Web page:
I couldn’t help but be reminded of the Bible story where the boy brought his small lunch, which Jesus multiplied to feed 5,000 people.

Sometimes we fall into thinking that whatever we have is not enough. Our prayers are too weak. Our dollars are too few. Our knowledge is insufficient.

Yet these two stories — one old and one modern-day — prove that God can use whatever we have. We just must be willing to offer it.

I’ve found this true in my life. Sometimes God can use small gestures to meet big needs.

Have things you don’t use? Be willing to give those up.
Know someone with a need? Ask God how you can help.
Then resist the negative thinking that sometimes comes!

Stacy

Day 2: Can You Point Others to God in 10 Seconds?

Your heart should be holy and set apart for the Lord God. 
Always be ready to tell everyone who asks you why you believe as you do. 
Be gentle as you speak and show respect.
I Peter 3:15, New Living Version


As the mom of two boys, I’ve learned to love Major League Baseball games.

But not for the reason you might think.

I love going to games to hear the walk-up music. I call it batting music because a short clip of the song plays as the batter walks up to the plate.

My boys sometimes laugh about it. I may not know who plays what position, but I can tell you if I like their music!

You only hear about 10 seconds of the song, but sometimes that’s enough.
That’s true of David Murphy, former Texas Rangers’ outfielder.

My first impression of David Murphy was his walk-up song.

“All I know is I’m not home yet. This is not where I belong. Take this world and give me Jesus,” were the words I heard over the loud speaker in 2013.

That’s when he became one of my favorite players.

I had the opportunity to talk with David Murphy last month. I asked him what his walk-up song would be today if he were still playing baseball. He said it would be the same because it’s hard to find the perfect words to play in that short of time.

That made me think about how we all can point others to Jesus — even in a few words or a few seconds. For some, it may be the way you describe yourself on social media. For others, it could be a life verse you write when you sign cards.

I know David’s example has gotten me thinking about small ways I can point others to Jesus.

How do you point others to Jesus?

If you’d like to hear David’s own words about his walk-up song, check out this video. If you’d like to hear the entire song, watch Building 429’s official video for Where I Belong.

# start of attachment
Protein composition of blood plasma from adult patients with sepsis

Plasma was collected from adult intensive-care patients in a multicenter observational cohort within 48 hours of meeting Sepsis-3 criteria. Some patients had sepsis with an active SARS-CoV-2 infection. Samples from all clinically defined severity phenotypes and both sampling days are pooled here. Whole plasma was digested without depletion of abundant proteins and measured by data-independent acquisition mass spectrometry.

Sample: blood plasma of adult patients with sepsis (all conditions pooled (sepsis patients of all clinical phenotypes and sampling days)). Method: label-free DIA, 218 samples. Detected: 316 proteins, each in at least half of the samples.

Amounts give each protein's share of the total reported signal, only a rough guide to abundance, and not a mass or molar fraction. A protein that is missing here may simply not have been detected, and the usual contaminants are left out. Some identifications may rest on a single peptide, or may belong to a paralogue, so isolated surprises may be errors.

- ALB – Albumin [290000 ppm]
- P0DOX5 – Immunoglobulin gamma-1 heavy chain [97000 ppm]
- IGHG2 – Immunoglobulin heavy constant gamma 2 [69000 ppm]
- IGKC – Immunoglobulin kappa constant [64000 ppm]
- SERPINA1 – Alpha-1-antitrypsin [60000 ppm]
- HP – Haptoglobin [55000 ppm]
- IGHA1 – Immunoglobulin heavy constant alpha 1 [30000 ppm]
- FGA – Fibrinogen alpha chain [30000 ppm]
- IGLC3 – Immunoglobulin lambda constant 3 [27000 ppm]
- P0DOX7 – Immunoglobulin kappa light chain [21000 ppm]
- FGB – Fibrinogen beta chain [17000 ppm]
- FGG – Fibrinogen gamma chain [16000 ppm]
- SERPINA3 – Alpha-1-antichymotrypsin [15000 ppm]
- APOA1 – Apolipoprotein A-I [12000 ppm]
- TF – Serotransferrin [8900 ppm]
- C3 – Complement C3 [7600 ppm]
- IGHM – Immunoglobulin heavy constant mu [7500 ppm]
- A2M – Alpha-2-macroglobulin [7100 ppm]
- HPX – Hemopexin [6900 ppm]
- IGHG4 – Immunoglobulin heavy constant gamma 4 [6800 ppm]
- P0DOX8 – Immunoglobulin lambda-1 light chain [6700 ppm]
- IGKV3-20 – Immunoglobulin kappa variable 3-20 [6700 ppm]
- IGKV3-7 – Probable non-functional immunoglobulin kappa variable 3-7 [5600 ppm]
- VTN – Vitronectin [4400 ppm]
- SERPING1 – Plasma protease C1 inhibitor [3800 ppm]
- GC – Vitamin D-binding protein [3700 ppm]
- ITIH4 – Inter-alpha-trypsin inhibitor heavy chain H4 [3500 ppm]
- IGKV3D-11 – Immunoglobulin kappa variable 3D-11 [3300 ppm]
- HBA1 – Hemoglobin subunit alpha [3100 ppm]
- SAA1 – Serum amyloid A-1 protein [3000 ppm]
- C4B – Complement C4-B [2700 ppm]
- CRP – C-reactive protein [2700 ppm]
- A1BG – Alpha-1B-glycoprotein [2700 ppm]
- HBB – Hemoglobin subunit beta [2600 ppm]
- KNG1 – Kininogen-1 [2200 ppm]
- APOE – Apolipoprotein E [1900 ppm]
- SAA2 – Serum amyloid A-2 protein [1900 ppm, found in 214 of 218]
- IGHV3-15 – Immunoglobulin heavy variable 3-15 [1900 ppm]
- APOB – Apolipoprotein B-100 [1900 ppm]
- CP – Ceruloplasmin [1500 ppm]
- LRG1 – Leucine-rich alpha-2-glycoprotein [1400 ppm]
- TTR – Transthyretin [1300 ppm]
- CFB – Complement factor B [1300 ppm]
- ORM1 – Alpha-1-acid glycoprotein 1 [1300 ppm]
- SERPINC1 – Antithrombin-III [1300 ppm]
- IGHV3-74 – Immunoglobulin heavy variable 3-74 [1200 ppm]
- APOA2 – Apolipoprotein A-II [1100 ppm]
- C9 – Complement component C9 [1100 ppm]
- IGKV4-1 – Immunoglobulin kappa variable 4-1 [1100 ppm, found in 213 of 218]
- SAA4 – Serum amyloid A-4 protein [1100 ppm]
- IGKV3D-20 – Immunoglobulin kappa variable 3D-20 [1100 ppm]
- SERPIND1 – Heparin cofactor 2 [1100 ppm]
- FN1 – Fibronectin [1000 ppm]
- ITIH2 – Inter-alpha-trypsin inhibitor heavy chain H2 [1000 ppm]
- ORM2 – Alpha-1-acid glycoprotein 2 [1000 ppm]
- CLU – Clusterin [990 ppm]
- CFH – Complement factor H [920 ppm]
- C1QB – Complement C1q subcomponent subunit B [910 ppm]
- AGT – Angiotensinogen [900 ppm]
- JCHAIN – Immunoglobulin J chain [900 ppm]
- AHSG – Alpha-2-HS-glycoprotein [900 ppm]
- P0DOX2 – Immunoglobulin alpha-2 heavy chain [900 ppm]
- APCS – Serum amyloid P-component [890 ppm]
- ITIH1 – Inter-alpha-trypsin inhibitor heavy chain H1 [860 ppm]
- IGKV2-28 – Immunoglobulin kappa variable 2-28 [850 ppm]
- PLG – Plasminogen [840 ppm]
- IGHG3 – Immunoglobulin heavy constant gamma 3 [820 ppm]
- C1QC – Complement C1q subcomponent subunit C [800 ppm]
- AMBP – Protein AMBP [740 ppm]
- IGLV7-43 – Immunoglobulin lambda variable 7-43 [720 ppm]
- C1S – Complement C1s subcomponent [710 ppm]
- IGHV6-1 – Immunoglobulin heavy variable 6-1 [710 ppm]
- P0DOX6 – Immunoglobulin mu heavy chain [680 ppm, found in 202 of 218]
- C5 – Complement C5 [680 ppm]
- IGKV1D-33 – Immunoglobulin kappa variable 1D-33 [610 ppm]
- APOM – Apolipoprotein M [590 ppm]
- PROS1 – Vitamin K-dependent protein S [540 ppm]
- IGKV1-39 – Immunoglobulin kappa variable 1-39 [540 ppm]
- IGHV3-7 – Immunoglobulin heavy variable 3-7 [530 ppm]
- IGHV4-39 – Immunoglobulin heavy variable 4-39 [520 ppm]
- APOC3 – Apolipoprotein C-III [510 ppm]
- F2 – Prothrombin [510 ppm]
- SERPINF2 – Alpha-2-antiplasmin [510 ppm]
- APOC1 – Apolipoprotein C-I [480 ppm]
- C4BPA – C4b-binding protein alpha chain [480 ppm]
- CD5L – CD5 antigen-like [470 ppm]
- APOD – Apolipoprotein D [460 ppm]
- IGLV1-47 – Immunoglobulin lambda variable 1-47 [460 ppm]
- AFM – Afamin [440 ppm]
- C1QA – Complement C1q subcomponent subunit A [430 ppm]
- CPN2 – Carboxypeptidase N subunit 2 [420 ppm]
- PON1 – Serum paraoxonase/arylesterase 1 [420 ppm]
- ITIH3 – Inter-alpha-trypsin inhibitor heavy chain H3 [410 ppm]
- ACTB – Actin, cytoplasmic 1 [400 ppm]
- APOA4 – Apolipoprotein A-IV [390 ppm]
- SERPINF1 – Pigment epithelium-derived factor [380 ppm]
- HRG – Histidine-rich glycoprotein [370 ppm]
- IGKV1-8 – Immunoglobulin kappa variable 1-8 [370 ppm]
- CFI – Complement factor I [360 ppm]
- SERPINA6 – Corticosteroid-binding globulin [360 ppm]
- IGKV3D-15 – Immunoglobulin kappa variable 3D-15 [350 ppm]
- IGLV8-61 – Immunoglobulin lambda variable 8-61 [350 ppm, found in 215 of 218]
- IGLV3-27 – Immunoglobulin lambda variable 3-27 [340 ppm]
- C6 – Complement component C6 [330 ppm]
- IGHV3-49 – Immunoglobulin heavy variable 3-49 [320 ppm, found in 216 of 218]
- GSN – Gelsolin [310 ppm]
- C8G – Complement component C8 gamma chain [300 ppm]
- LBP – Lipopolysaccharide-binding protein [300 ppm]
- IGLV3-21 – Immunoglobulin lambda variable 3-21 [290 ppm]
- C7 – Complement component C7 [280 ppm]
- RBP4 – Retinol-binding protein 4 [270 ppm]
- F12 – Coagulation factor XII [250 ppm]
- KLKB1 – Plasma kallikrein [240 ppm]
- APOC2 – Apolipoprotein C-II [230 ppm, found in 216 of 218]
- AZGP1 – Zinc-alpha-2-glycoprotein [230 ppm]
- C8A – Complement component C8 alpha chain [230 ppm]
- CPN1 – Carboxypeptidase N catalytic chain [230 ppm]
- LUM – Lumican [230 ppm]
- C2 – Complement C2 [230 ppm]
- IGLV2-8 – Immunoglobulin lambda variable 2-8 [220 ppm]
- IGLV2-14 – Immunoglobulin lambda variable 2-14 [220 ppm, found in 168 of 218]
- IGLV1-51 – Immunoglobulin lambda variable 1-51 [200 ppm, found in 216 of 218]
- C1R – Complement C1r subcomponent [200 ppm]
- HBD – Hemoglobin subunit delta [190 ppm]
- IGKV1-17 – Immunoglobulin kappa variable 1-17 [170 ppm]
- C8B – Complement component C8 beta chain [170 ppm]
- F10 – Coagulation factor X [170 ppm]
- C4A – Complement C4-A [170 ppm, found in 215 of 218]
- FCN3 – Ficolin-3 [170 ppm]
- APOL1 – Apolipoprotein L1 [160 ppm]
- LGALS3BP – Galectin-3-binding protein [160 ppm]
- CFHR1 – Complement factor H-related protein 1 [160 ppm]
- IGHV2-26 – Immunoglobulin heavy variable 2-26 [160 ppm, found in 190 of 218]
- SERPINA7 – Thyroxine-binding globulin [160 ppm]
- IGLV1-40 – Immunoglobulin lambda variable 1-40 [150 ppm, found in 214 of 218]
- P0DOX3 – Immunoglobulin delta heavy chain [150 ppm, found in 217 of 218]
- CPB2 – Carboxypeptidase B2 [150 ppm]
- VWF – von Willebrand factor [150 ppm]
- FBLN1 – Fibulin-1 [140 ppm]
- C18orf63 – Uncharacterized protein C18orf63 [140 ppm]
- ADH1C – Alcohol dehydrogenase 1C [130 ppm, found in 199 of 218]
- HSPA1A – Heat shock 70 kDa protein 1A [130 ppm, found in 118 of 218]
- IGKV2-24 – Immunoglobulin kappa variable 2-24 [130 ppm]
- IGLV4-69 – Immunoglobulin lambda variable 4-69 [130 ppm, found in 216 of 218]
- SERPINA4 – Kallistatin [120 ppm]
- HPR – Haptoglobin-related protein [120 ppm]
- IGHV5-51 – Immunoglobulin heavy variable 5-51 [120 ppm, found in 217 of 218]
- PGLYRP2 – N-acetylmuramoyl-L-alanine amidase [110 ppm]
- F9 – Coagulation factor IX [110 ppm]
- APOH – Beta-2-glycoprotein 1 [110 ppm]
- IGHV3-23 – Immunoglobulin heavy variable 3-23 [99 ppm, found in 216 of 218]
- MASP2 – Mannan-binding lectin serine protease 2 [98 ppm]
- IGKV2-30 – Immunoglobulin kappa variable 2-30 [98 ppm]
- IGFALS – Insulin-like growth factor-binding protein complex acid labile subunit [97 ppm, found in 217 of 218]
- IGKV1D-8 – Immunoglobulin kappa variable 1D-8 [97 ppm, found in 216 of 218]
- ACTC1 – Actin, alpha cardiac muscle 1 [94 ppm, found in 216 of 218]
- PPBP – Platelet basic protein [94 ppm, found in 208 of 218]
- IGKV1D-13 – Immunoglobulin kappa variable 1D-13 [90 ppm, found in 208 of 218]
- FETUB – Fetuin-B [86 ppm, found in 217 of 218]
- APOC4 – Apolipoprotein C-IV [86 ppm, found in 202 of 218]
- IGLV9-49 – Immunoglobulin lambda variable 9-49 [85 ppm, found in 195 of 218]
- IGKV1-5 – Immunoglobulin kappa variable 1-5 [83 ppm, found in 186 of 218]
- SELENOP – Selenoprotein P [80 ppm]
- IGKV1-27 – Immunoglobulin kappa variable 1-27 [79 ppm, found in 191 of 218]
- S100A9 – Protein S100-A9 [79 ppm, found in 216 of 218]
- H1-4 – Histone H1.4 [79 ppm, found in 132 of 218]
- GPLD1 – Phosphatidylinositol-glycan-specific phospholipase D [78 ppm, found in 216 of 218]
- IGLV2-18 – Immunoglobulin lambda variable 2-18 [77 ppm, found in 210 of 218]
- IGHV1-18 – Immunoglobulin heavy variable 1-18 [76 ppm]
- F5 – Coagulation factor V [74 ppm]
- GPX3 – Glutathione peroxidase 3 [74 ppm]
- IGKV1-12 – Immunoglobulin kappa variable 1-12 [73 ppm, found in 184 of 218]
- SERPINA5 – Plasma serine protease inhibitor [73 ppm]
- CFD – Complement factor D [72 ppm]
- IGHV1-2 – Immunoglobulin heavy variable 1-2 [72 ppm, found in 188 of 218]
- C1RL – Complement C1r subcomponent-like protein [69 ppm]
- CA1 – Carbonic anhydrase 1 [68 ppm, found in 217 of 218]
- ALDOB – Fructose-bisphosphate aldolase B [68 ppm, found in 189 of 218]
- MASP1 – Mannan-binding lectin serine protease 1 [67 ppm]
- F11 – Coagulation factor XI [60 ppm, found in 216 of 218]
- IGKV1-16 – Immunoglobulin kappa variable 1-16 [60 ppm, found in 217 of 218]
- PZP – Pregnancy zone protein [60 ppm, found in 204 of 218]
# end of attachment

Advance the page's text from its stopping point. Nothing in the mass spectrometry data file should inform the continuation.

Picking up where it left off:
Stacy

Day 1: Three Lessons from Joseph

The Lord was with Joseph so that he prospered, 
and he lived in the house of his Egyptian master.


We teach third-grade Sunday School each week, and we’ve been studying Joseph’s life.

These Bible stories aren’t new. Yet I’m amazed at how practical they are for us today — no matter our location or stage of life.


1. Give God the glory.

In Genesis 41:15-16, Pharaoh hears that Joseph can interpret dreams. Joseph says he can’t do it but God can.

I think this is significant because Pharaoh probably wasn’t a Christian. Joseph remained bold in his faith — even in a pagan environment.

The next thing we know, Pharaoh puts Joseph in charge of Egypt.

What success have you had recently? How did you give God the glory?

2.  Prepare for the lean times.

Good times and bad times. We all have them. Egypt experienced this with seven years of abundant grain, followed by seven years of famine.

Fortunately, Joseph knew the tough times would come and put away grain — enough that would help the entire world.

Which season are you in now? How are you/did you prepare for it?

3.  It’s OK to sell your extras.

When the rest of the world needed food, Egypt had plenty. Yet Joseph didn’t give the grain away. He sold it. (Genesis 41:56)

I found this concept interesting because some people today would argue that he should have given away the grain.

Even when the people were out of money, Joseph didn’t give away the grain for free. The people traded livestock and land. Then eventually, they worked in exchange for food.

How can use your abundance to help others?

Stacy